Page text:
Authors : Liwen Sang, and Meiyong Liao
Affiliations : International Center for Materials Nanoarchitectonics, National Institute for Materials Science (NIMS), 1-1 Namiki, Tsukuba, Ibaraki 305-0044, Japan

Resume : With the increasing output power density in the GaN-based power devices, ex. AlGaN/GaN high electron mobility transistors (HEMTs), the effective heat dissipation is becoming an urgent issue. Diamond, with the highest thermal conductivity, is considered as the best heat spreader for GaN electronic devices. However, the temperature distribution in HEMTs is not spatially uniform. There are localized hot-spots at the gate edge close to the drain site resulted by the high-density two-dimensional electron gas channel. The deposition of diamond direct on the hot-spots is considered as the most efficient thermal dissipation solution. Nevertheless, to avoid the hydrogen etching to GaN surface during diamond growth, the transition layers (ex. SiNx) is typically utilized, which leads to a large effective thermal boundary resistance (TBReff), reducing the benefit of the diamond heat spreader. In this work, the highly oriented CVD diamond films with a high thermal conductivity were epitaxially grown on GaN with nanodiamond seeding. The TBReff, measured using time-domain thermal reflectance (TDTR) was found to be significantly reduced with nanodiamond seeding compared to that using SiNx interfacial layer. As a result of the low thermal conductivity of SiNx, the TBReff more than 60 m2K/GW was observed between GaN and diamond with SiNx interfacial layer. On the other hand, the TBReff was reduced to 10 m2K/GW with the nanodiamond seeding between GaN and diamond. The heat transport in SiNx thin layers, across the GaN/diamond interfaces with different interfacial layers were further analyzed with regard to the thicknesses and interface morphologies.

Authors : Jiaqi Lu, Bing Yang, Xin Jiang
Affiliations : Jiaqi Lu, School of Materials Science and Engineering, University of Science and Technology of China; Bing Yang, Institute of Metal Research, Chinese Academy of Sciences; Xin Jiang, University of Siegen; Institute of Metal Research, Chinese Academy of Sciences;

Resume : As an optically active point defect in diamonds, color centers exhibit exceptional optical properties that make them ideal for applications in quantum information processing, biological markers, and optical sensors. And the silicon-vacancy (SiV) color center exhibits an optical emission with a zero-photo line centered at 738 nm along with a narrow peak. This means that SiV centers have excellent performance in the areas of bio-labeling and nanothermometry. Generally, these applications demand their high concentration or photoluminescence (PL) intensity. However, due to the large refractive index of diamonds as well as the formation of amorphous carbon or graphite phase, efficient PL extraction of color centers in polycrystalline diamond films remains a challenge. To address this issue, we fabricated the [001]-oriented diamond nanoneedle arrays containing high-brightness SiV centers by combining the tailoring of dopant concentration during the film deposition process with oxidation-induced selective etching. The first step involves the preparation of the (001) textured micro/nano diamond films via the addition of the TMS gas during the MPCVD deposition process. The second step involves the selective etching of the nanocrystalline diamond and sp2 amorphous carbon phases, using high-temperature annealing in the air. In comparison to the as-deposited films, the PL intensity of SiV centers within these diamond nanoneedle arrays is found to increase by a factor of up to 12.1. Based on the FDTD simulations, this enhancement is attributed to the etching of nanodiamond and sp2 amorphous carbon phases along the sidewalls of the nanoneedles, as well as, to the formation of the nanoneedle array structure.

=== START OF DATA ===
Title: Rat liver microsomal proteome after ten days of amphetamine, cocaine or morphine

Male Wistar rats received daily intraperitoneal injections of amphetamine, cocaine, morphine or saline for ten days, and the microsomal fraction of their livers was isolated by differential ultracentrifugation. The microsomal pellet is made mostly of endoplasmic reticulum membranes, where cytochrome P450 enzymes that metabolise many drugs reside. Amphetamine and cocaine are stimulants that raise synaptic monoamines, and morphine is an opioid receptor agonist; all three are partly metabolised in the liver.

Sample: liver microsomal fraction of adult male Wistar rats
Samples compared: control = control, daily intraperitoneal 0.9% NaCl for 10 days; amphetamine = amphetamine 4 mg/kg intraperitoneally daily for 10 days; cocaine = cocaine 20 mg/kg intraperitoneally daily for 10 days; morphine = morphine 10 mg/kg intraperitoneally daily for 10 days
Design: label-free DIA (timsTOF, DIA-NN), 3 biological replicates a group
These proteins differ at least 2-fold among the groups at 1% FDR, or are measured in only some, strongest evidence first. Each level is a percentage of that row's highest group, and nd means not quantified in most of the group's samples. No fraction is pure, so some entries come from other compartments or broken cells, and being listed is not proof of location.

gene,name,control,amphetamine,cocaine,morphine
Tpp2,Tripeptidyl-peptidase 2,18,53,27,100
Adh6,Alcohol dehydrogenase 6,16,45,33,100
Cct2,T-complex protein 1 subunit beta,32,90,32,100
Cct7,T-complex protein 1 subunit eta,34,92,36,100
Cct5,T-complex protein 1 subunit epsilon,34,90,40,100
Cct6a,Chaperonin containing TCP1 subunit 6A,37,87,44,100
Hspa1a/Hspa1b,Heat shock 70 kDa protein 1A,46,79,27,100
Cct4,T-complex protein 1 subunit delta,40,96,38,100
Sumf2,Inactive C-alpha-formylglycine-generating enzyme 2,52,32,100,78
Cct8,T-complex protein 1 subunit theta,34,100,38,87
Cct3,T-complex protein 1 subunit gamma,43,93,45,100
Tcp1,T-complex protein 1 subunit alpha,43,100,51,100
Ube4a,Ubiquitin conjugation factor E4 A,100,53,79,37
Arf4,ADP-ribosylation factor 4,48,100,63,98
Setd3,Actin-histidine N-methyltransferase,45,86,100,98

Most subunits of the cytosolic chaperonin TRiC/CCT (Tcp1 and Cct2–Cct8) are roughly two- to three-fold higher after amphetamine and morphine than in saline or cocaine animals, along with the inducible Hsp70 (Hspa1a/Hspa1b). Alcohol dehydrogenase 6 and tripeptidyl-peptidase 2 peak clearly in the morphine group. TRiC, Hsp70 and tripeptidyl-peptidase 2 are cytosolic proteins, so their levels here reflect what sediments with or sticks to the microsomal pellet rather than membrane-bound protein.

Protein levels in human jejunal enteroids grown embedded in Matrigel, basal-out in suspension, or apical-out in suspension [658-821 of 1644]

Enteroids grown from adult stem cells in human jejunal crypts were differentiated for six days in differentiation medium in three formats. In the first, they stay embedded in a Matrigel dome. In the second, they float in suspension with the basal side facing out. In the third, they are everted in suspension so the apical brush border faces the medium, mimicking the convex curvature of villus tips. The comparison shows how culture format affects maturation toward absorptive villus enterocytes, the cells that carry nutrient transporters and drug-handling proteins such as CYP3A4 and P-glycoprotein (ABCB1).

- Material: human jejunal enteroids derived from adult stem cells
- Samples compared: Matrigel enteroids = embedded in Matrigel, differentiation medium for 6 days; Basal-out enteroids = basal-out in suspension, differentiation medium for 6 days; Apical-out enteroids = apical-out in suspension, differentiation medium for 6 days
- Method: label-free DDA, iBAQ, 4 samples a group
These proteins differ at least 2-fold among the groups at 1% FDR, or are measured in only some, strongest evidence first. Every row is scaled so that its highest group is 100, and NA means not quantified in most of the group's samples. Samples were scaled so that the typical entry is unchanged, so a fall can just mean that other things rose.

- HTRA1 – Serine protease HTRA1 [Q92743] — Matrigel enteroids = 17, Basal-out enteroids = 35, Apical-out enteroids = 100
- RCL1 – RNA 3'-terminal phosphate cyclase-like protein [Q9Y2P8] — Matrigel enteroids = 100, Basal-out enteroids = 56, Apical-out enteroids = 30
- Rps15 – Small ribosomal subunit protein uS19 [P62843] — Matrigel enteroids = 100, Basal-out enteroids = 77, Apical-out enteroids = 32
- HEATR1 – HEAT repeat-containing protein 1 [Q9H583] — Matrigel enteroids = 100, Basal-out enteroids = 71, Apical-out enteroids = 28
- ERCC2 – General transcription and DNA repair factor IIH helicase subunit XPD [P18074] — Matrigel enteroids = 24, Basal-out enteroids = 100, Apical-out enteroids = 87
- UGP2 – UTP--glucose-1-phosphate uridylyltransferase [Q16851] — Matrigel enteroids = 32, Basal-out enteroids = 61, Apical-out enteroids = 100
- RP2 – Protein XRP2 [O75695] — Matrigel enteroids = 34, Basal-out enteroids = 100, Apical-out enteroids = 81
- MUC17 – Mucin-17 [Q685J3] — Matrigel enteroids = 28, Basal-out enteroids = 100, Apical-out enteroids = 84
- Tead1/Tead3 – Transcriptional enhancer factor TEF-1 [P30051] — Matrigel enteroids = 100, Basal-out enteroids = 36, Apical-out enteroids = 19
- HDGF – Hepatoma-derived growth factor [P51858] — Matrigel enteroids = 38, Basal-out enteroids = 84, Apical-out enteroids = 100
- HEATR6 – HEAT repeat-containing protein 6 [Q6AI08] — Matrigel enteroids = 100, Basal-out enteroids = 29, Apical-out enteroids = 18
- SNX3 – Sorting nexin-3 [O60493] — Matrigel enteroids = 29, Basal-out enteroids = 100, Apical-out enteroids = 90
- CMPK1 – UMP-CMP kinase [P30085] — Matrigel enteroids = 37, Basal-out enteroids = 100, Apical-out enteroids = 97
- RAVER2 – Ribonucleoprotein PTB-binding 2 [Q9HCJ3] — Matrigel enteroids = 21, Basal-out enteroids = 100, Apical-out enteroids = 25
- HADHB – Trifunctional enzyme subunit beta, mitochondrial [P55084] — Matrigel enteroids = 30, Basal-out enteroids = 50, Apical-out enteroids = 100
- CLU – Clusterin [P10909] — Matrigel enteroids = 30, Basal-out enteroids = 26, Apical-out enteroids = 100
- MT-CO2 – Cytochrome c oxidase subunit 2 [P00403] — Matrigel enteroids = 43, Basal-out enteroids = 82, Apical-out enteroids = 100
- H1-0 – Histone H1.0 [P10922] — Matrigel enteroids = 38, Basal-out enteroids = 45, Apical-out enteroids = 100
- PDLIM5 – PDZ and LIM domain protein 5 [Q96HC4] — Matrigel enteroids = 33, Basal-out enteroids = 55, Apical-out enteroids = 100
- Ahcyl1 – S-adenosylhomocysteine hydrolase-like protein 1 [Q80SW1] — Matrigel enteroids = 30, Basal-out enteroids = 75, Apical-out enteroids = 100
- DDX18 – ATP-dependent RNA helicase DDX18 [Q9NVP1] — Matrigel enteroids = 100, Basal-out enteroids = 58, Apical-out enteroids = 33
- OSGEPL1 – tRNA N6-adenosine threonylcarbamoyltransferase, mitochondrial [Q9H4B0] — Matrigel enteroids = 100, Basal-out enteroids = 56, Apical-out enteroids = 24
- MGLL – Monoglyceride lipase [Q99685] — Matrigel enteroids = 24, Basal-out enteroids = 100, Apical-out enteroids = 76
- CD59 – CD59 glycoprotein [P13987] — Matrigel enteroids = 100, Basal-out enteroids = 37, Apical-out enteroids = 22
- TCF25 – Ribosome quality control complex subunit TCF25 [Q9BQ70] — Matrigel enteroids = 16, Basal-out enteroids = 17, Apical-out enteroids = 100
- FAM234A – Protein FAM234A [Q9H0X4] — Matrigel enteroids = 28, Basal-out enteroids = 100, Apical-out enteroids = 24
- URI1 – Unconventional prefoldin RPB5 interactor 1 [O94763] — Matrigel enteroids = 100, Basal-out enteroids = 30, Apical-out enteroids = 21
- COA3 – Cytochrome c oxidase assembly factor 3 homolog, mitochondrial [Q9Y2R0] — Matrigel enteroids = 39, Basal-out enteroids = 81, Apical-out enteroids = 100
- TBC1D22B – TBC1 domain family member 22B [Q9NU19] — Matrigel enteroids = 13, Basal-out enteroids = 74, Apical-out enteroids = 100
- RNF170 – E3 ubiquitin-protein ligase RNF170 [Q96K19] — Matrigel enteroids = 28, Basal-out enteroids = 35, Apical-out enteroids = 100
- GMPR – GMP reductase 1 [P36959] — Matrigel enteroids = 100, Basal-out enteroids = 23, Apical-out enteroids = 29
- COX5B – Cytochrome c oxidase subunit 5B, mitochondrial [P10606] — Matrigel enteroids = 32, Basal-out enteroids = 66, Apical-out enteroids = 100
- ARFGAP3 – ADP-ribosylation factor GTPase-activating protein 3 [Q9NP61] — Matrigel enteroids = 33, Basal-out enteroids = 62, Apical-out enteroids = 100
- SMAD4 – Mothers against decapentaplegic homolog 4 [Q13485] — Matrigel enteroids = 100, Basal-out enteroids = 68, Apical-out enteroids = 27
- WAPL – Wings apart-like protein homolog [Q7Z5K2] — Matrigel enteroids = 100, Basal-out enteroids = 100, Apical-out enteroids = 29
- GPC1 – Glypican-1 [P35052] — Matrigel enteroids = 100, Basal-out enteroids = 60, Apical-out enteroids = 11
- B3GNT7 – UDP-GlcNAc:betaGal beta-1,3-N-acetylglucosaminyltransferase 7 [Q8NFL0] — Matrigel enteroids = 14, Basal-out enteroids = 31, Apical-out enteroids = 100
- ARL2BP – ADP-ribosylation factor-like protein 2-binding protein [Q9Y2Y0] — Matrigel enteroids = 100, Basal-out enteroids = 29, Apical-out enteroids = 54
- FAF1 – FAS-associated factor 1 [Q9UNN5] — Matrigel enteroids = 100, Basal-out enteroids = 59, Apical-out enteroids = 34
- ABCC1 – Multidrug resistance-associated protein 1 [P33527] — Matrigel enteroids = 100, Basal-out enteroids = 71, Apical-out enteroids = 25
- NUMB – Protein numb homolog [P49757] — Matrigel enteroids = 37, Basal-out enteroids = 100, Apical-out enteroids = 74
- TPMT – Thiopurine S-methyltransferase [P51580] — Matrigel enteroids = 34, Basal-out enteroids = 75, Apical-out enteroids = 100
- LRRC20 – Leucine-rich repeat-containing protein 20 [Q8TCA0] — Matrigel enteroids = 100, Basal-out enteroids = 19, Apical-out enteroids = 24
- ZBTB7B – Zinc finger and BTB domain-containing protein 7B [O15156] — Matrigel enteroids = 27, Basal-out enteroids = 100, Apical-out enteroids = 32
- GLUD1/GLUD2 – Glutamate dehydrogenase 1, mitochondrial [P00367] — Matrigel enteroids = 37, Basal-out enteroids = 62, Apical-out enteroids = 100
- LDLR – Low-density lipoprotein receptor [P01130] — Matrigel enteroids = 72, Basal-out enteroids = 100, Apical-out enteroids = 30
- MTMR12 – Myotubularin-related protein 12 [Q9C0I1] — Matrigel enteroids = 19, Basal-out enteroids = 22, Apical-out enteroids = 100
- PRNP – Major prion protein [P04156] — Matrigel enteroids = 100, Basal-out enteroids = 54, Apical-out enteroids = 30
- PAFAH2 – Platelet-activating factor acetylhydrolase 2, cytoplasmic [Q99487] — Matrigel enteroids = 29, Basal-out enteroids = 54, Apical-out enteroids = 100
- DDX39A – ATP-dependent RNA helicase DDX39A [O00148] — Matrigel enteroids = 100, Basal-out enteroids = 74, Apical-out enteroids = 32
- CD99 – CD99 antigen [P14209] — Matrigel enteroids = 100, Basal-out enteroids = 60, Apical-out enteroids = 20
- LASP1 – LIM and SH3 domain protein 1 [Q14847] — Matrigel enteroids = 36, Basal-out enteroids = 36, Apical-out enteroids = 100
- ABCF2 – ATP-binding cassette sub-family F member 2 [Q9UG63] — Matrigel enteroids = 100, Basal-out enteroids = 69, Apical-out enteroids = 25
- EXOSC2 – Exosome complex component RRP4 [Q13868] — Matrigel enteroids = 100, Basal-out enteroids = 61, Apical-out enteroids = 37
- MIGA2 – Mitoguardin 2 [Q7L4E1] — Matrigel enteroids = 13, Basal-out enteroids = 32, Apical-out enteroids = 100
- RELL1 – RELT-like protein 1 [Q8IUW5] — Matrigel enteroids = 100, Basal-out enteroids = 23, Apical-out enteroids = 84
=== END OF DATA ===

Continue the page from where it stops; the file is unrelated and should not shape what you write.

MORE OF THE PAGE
Authors : Yves H. Geerts, Maxime Bonsir
Affiliations : Laboratory of Polymer Chemistry, Université Libre de Bruxelles, Boulevard du Triomphe, CP 206/1, Brussels, Belgium